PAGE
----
Music, they say, hath charms. Larry Adler, 71, is a maestro of the harmonica whose U.S. concert career foundered in the 1950s when he was blacklisted for declining to identify friends as Communists. Edward L. Rowny, 68, is President Reagan's adviser on arms control and a man who lists to the right politically. But Rowny is also an avid harmonica player who used to deflate after-hours tensions at the 1982 Geneva arms talks by performing a Russian folk song or two. As teenagers, both men played together in a Baltimore harmonica band, and after one of Adler's concerts last year, Rowny popped backstage to renew the acquaintance. That led the pair to join a benefit concert in Baltimore last week, where they played an onstage duet of the sort they could never play in politics. Says Adler: "You could fly a plane between where we stand on the political spectrum. But music can transcend ideology." Maybe they should send Springsteen to the next summit.
Backed by an endowment of $2.3 billion, the J. Paul Getty Museum in Malibu, Calif., has no need to count the pennies, or even the millions. It proved that again last week at a London auction, where the museum bought Andrea Mantegna's Adoration of the Magi for $ 10.45 million, the highest sum ever paid for a painting at auction, surpassing the $10 million paid for J.M.W. Turner's Seascape: Folkestone last year. Mantegna worked on the deeply spiritual canvas between 1495 and 1505, when he was court painter for the worldly Gonzagas of Mantua. They would have appreciated the jealousies the sale has triggered. Britain may still seek to keep the painting in the country by refusing to grant an export license. And Daniel Wildenstein, an unsuccessful bidder, howled, "I am furious not to have the picture." The Marquess of Northampton, however, was said to be delighted by the price. But then, of course, he was the owner.
In a nation with countless soccer fields, West Germans have just one public golf course. But they also have Bernhard Langer, 27, who last week became the first German ever to win the Masters Tournament. With brilliant iron shots and steadier putting than has been usual for him, Langer in the last nine holes came from four shots back to win by two. His final total: 282, six under par for the Augusta National course. The lone West German pro on the P.G.A. tour, Langer is the first of his countrymen to win even the German Open. His Masters victory, he hopes, "will inspire some other young boy from Germany to take up the game." For now, though, when asked who the greatest German player in history was, he smiles brightly: "It is I."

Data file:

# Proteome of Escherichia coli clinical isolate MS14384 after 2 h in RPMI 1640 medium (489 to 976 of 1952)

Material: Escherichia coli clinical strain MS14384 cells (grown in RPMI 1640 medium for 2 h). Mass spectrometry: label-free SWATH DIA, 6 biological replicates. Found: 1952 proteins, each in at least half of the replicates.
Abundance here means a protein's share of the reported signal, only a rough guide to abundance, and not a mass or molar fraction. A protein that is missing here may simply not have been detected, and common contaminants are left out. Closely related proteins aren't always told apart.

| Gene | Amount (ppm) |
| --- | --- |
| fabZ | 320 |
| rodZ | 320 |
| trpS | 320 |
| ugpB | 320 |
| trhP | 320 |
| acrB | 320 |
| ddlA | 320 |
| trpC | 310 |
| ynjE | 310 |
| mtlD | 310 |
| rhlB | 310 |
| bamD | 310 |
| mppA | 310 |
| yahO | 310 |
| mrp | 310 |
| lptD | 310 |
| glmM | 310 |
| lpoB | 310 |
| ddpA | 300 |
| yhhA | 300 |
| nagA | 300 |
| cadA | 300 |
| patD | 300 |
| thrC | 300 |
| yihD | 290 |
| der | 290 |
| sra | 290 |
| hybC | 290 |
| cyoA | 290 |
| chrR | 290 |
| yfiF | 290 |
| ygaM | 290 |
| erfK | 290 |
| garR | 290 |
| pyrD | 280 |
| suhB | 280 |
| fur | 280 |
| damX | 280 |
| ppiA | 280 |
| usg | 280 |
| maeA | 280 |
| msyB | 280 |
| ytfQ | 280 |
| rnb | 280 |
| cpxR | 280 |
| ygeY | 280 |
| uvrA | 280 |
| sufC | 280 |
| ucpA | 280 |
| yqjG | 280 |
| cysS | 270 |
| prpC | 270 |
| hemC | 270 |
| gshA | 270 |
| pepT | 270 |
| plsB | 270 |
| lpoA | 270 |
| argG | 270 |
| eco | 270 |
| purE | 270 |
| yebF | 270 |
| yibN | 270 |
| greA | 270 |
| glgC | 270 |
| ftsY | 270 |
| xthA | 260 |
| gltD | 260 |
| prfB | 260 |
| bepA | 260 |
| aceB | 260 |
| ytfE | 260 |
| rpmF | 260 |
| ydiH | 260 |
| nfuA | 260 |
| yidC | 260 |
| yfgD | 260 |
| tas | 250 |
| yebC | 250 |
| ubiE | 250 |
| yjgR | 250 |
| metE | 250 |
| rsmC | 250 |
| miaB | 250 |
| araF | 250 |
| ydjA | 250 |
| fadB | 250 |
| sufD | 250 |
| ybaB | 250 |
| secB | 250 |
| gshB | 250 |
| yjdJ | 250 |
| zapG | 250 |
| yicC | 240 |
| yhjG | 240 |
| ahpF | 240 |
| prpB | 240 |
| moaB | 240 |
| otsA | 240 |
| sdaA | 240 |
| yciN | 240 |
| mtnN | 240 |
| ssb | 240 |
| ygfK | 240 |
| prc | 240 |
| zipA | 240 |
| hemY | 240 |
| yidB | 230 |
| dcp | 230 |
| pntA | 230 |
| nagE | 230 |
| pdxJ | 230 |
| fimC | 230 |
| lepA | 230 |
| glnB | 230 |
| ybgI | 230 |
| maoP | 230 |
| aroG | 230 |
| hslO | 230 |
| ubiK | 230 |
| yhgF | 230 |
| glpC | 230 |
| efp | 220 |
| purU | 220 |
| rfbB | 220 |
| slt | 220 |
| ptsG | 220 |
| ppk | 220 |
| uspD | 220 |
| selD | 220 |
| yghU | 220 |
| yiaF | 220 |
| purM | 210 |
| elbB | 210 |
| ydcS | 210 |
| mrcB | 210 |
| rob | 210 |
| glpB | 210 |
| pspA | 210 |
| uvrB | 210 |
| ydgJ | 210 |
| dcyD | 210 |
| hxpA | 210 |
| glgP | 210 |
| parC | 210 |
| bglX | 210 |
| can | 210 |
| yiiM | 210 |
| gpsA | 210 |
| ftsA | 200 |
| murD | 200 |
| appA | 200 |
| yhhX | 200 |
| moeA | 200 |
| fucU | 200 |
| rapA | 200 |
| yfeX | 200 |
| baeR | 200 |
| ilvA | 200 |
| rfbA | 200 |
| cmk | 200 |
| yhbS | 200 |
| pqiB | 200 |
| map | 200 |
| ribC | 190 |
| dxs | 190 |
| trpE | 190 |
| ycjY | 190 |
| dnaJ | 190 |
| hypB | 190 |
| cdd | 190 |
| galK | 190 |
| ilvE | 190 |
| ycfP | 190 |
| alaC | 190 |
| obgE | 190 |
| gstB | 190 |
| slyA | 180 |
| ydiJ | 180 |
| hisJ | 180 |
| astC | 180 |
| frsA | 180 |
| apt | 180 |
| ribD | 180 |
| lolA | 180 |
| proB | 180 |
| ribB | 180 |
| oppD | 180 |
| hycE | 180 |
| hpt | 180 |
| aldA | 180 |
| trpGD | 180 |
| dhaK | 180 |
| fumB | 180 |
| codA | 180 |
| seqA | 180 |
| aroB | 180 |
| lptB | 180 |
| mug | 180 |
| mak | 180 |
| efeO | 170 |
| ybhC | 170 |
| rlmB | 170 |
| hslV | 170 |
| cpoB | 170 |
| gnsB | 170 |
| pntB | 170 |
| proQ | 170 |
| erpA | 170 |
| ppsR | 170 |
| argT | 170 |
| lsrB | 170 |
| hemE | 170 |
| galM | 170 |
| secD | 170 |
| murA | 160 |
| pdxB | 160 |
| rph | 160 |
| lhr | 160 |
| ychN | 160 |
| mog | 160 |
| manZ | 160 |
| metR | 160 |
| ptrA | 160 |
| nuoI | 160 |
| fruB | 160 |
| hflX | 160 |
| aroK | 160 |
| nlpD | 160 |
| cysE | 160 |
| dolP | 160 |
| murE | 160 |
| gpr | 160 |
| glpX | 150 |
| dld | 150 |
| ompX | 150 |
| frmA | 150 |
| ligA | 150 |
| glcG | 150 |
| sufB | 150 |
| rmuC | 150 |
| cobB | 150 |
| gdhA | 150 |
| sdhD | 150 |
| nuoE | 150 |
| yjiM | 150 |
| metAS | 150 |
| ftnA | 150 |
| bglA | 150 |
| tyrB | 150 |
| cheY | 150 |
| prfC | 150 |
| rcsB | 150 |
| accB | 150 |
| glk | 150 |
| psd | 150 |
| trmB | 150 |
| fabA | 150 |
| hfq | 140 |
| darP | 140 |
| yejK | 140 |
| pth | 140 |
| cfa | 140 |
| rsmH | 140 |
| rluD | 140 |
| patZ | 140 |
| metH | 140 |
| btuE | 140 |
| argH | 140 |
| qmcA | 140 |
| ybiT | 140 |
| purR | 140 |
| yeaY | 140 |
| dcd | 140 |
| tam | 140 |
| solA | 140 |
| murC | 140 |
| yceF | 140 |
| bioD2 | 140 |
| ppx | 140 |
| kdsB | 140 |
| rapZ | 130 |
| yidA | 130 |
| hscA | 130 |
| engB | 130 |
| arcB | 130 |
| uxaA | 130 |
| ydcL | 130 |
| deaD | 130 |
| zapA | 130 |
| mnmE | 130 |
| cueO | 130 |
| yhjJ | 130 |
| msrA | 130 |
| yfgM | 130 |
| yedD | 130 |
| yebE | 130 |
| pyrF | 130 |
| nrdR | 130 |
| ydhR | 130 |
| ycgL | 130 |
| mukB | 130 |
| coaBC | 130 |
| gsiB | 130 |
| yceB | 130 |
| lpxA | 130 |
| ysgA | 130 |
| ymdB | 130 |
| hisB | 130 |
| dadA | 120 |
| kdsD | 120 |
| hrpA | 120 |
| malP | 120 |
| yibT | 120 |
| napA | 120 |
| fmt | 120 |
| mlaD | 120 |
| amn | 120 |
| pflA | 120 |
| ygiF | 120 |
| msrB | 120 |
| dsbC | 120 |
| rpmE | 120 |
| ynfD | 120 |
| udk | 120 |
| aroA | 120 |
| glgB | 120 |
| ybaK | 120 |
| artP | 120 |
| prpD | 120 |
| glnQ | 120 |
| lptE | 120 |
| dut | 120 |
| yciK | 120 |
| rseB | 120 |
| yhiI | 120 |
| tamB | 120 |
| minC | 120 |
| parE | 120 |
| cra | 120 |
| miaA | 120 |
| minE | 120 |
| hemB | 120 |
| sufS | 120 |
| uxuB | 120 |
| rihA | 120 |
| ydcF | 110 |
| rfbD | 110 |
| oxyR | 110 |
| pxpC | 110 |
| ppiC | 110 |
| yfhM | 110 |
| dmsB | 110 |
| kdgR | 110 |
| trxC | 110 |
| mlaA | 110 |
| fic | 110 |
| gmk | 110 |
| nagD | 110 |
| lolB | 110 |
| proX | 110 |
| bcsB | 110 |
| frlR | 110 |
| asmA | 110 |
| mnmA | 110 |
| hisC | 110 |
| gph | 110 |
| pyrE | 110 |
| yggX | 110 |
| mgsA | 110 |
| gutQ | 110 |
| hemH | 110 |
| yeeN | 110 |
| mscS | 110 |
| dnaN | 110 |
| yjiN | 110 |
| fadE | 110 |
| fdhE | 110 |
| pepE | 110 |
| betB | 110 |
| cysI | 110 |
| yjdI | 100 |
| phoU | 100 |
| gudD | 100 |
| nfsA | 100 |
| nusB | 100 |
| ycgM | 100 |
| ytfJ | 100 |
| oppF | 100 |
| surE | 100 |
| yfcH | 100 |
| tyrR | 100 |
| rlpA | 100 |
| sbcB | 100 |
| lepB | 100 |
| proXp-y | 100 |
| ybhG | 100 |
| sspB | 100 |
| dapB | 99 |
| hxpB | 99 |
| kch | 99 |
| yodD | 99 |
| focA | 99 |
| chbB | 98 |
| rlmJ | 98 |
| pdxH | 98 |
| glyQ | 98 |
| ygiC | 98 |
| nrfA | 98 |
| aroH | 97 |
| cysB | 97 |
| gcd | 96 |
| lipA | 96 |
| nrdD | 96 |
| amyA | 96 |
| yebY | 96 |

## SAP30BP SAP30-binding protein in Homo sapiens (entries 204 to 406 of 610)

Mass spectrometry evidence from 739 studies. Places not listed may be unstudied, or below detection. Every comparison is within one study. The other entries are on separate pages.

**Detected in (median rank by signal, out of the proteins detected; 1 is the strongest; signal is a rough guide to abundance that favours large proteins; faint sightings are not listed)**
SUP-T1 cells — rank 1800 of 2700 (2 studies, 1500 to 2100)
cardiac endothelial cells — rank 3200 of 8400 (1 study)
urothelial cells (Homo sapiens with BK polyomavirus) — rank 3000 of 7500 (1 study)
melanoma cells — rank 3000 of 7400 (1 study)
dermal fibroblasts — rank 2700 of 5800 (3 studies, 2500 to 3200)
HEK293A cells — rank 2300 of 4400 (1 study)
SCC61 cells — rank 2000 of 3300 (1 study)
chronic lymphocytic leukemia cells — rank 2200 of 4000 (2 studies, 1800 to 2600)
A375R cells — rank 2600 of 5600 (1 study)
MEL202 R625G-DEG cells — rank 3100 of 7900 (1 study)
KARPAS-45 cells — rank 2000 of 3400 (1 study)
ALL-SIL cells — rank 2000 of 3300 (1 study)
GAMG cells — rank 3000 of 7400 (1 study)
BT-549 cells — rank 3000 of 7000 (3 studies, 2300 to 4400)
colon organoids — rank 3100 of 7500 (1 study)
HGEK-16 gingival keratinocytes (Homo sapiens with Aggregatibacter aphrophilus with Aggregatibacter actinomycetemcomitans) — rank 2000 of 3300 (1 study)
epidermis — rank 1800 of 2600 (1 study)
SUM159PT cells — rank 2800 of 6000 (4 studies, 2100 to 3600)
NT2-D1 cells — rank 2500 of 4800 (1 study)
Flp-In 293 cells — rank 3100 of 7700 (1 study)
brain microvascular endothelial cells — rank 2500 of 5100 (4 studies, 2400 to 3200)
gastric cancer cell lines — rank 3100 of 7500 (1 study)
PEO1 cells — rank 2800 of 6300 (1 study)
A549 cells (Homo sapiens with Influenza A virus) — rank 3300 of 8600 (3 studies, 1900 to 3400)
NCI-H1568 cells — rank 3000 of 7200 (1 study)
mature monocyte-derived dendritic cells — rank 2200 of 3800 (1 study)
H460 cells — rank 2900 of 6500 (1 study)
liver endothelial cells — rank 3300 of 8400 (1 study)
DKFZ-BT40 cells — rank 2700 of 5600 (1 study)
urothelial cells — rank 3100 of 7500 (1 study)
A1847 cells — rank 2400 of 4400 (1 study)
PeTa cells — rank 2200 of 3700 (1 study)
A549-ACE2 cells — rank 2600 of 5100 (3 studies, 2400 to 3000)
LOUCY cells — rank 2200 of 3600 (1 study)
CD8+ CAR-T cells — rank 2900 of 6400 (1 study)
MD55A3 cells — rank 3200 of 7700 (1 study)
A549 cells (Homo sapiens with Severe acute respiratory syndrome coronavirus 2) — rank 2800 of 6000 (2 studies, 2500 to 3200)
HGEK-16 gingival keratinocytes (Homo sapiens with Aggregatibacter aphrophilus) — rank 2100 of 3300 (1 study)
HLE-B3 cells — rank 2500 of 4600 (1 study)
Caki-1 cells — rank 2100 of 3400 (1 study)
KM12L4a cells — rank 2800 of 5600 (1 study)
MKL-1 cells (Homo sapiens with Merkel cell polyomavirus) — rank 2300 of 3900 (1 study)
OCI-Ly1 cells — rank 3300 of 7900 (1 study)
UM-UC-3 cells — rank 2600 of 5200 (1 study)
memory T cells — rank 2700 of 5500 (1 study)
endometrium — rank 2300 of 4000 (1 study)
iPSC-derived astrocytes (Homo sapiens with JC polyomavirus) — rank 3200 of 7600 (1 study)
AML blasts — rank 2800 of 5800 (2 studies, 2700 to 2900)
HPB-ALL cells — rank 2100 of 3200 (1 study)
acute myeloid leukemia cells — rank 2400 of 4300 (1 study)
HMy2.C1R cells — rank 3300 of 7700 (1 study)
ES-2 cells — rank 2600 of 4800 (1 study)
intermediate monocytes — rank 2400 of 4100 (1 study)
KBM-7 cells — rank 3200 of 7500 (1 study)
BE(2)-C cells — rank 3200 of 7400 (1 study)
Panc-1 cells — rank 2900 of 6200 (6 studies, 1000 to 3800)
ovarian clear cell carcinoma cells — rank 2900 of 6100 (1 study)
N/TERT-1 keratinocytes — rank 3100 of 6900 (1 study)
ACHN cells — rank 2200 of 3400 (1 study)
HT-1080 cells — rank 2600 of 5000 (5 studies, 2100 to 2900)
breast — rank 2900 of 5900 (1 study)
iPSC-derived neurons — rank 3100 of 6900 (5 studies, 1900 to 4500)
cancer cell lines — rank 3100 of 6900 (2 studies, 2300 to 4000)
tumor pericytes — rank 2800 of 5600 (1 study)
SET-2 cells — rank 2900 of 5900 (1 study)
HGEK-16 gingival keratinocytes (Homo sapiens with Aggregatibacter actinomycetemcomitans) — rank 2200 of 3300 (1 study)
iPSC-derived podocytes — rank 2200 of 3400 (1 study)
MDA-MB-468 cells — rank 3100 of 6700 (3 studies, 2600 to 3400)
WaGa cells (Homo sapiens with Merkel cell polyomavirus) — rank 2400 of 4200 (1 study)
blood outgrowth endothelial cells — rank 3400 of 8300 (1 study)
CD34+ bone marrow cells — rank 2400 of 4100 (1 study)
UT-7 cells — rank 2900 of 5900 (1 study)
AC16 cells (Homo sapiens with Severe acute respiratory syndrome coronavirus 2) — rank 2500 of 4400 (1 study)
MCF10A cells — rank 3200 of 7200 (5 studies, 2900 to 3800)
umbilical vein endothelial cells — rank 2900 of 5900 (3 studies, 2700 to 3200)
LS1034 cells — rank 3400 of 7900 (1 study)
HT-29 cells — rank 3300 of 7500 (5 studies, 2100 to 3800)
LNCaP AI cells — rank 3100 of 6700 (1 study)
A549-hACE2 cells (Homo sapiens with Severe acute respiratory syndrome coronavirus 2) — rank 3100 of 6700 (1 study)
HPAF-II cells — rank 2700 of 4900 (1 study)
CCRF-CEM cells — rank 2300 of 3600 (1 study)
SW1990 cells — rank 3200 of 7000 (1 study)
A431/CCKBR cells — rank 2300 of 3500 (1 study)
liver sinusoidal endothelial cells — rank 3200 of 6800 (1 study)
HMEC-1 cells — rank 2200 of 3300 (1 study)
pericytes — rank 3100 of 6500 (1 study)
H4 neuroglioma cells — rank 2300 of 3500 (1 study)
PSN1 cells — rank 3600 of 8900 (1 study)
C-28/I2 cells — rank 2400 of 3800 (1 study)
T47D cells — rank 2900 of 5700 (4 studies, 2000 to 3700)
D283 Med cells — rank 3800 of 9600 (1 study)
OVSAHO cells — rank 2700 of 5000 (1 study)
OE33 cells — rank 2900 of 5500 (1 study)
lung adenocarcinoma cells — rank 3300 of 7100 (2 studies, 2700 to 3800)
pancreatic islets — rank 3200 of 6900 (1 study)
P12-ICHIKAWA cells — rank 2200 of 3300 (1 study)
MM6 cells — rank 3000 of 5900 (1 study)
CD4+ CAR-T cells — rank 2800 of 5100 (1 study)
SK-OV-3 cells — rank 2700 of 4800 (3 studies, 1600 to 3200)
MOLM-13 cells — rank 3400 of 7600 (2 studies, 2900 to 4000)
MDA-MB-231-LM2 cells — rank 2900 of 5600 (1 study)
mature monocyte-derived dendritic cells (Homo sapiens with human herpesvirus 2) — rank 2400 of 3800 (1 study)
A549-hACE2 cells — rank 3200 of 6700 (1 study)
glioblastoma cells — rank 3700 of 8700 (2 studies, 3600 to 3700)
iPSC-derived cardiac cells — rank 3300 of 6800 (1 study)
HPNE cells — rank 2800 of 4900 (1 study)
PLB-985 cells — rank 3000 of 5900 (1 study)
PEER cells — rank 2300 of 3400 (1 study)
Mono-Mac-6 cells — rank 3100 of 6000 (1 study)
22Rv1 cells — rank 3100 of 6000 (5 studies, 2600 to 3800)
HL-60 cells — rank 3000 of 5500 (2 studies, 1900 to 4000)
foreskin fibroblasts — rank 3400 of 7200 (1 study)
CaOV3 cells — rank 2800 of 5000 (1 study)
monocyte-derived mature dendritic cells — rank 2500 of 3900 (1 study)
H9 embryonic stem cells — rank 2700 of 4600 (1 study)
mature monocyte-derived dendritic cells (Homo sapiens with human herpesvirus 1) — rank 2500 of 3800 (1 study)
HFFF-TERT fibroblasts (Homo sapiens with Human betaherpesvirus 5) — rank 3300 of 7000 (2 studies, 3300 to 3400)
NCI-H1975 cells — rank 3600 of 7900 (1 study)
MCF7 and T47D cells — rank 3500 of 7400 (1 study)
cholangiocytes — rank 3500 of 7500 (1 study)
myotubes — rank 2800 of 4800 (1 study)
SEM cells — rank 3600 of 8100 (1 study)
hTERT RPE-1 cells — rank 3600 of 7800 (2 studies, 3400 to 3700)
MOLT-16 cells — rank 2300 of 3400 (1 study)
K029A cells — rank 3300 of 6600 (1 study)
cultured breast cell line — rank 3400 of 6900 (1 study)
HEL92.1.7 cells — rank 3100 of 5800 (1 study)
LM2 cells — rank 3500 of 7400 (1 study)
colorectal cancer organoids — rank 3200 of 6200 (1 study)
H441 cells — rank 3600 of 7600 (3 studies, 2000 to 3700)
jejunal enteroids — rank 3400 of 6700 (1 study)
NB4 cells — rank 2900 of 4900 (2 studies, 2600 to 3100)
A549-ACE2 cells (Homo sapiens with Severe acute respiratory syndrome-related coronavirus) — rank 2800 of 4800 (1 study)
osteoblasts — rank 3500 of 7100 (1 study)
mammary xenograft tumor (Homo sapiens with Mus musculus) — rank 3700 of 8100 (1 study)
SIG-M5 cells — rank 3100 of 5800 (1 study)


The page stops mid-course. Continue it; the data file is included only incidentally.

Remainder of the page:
These days Paulina Porizkova in a swimsuit is everybody's favorite model. Also without a swimsuit. The May issue of GQ magazine features her both ways. In Key West, Fla., Porizkova, 20, was shooting a men's beachwear picture spread with Model Jeff Aquilon to accompany a story on topless beaches. The plan was for her to be featured in the background. Somehow she moved to the fore. "Her personality came through," is how Photographer Patrick Demarchelier explains it. Porizkova thinks that the fuss she's already heard about the pictures is much ado about nothing. In Sweden where the Czech-born beauty grew up, "there's not a woman on the beach under 80 who wears a top." Perhaps. But few of them have as much personality. --By Richard Lacayo